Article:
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The Bernie Ecclestone of GT Racing? Not quite

A racing series as a safer alternative

GT racing bucks the trend in motorsport with its continual worldwide growth, and one man has overseen the vast majority of it: Stephane Ratel.

Through his SRO Motorsports Group, the Frenchman organises and promotes the Blancpain GT Series – Europe’s premier GT racing series – as well as several other championships and races around the world. These enjoy large grids, the support of numerous manufacturers and a cast of top-level drivers. 

This revival of GT racing has been a 25-year project for Ratel, but like a lot of the best stories, it wasn’t planned.

“As a student in California I used to buy and then reimport sportscars to Europe,” he recalls. “Through that I created a network of clients and friends, and one day I had the silly idea of organising a dinner in Paris with a cannonball run down to St Tropez. We were young, it was crazy, and when I was asked to do it again I said ‘it’s not a good idea, we should do it on a racetrack. It will be safer and it will avoid me ending up in jail one day’."

The Bernie Ecclestone of GT racing? Not quite 01

Early adventures
Ratel’s first championship was born: a one-make series with cars from a small French manufacturer called Venturi, starting in 1992. “It was an immediate success,” says Ratel. A year later, seven of his clients raced at the Le Mans 24 Hours, a commitment key to the return of GT cars to the famous race. “Then they said: ‘what do we do with our cars?’ and somebody had a Ferrari F40 and another one had a Porsche and I said: ‘let’s put them all together and go racing’ and that’s how we started.”

The series that formed can be traced through various guises to the current Blancpain GT Series. There were hiccups along the way, often involving the escalating costs that came when manufacturers competed directly against one another, but Ratel learned from this to devise the cost-effective GT3 and GT4 rules that form the basis for most of today’s GT racing.

“It’s been a 25-year effort with total commitment, passion and a vision that I always had, that the best-looking, best-sounding, most-prestigious cars in the world had to have a place at the pinnacle of motorsport,” he says. “We’re proving that thanks to the Balance of Performance. We allow many cars with varying characteristics to compete together and to have equal chances of winning. That factor has contributed to bringing the most prestigious brands together.”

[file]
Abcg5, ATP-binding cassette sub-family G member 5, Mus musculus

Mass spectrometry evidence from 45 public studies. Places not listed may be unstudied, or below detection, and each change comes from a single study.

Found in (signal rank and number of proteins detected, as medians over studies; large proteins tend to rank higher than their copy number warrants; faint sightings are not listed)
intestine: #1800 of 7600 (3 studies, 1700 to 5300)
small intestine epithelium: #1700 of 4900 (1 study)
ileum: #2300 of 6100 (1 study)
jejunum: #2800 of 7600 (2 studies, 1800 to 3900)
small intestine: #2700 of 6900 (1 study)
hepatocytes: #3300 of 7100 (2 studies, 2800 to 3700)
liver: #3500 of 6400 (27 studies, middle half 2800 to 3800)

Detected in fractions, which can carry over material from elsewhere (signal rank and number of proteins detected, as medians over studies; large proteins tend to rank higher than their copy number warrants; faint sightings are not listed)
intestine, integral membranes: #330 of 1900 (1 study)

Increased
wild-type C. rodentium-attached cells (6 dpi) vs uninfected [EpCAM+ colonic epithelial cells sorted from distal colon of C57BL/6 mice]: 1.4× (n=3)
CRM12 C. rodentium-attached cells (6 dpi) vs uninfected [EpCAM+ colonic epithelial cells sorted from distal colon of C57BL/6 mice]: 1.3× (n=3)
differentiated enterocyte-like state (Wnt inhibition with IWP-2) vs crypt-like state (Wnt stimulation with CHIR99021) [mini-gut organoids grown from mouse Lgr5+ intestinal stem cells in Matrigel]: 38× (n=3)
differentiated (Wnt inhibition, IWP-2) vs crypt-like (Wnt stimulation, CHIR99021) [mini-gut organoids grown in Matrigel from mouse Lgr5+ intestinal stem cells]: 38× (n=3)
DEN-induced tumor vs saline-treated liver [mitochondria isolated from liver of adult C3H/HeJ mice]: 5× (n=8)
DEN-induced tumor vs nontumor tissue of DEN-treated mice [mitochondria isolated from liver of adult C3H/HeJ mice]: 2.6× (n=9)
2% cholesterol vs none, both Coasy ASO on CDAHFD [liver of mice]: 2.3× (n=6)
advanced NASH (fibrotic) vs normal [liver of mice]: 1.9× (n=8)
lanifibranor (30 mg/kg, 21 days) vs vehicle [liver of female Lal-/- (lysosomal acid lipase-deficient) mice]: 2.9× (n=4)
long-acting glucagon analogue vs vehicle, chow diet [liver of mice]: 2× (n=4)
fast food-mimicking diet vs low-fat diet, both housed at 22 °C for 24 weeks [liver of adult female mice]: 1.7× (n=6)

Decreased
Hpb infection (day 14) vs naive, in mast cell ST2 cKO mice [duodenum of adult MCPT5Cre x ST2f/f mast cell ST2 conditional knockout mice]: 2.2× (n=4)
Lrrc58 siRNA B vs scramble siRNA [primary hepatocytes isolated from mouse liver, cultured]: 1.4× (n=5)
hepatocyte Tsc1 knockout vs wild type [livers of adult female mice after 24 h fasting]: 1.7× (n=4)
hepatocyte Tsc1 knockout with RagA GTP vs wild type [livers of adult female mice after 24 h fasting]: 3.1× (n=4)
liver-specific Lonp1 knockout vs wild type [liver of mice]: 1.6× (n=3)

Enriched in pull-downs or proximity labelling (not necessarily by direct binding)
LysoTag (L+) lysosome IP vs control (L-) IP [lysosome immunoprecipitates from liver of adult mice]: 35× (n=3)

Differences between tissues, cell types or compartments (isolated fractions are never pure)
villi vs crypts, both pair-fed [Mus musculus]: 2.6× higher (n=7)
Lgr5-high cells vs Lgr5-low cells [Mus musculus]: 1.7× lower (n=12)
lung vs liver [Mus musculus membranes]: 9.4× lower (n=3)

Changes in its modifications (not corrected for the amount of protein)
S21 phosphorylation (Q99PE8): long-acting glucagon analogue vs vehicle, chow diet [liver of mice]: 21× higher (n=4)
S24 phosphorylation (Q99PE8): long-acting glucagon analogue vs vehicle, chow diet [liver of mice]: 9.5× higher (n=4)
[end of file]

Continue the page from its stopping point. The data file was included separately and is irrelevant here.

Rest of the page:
The Bernie Ecclestone of GT racing? Not quite 02

A common goal
Ratel’s vision is one shared by Pirelli, which supplies an increasing number of GT races and championships all over the world. “The collaboration we have with Pirelli is essential, on two fronts,” he says. “The first one is technical, to balance equally and to run so many different cars. The second point it is that of all the tyre manufacturers, Pirelli has a unique image. It is by far the most glamorous tyre company. It’s really the perfect thing for GT racing. The association of Pirelli with GT racing is fundamental and it’s essential.”

There’s no doubting that Ratel has revived GT racing in Europe. Now the aim is continue expanding it globally. In North America there is a partnership with the Pirelli World Challenge, while the new Blancpain GT Series Asia is “expecting around 25 cars, which for a first season will be exceptional”. Then there’s the Intercontinental GT Challenge, which Ratel hopes will feature “five iconic races on five continents” with the planned revival of the Kyalami 9 Hours in South Africa next year. The work won’t stop in regional or national series however: “We have a great diversity, we have large grids, we have amazing competition,” he points out. “Now the next objective is to bring more spectators to the races and to grow our media footprint.”

One driver Ratel would love to have in his series is bike legend Valentino Rossi, who did a one-off at Monza back in 2012. His hero though is Alex Zanardi: “The first time he raced a GT was in 1995 at Donington and in the rain he almost won,” recalls the Blancpain GT Series supremo. “After his terrible accident, he came back and raced in GT again. He’s a fantastic individual and his achievements are so exceptional, in addition to being a great character.”

And that’s what the Blancpain GT Series is all about. Great achievements, by great drivers. Using, of course, the best possible tyres.

The Bernie Ecclestone of GT racing? Not quite 03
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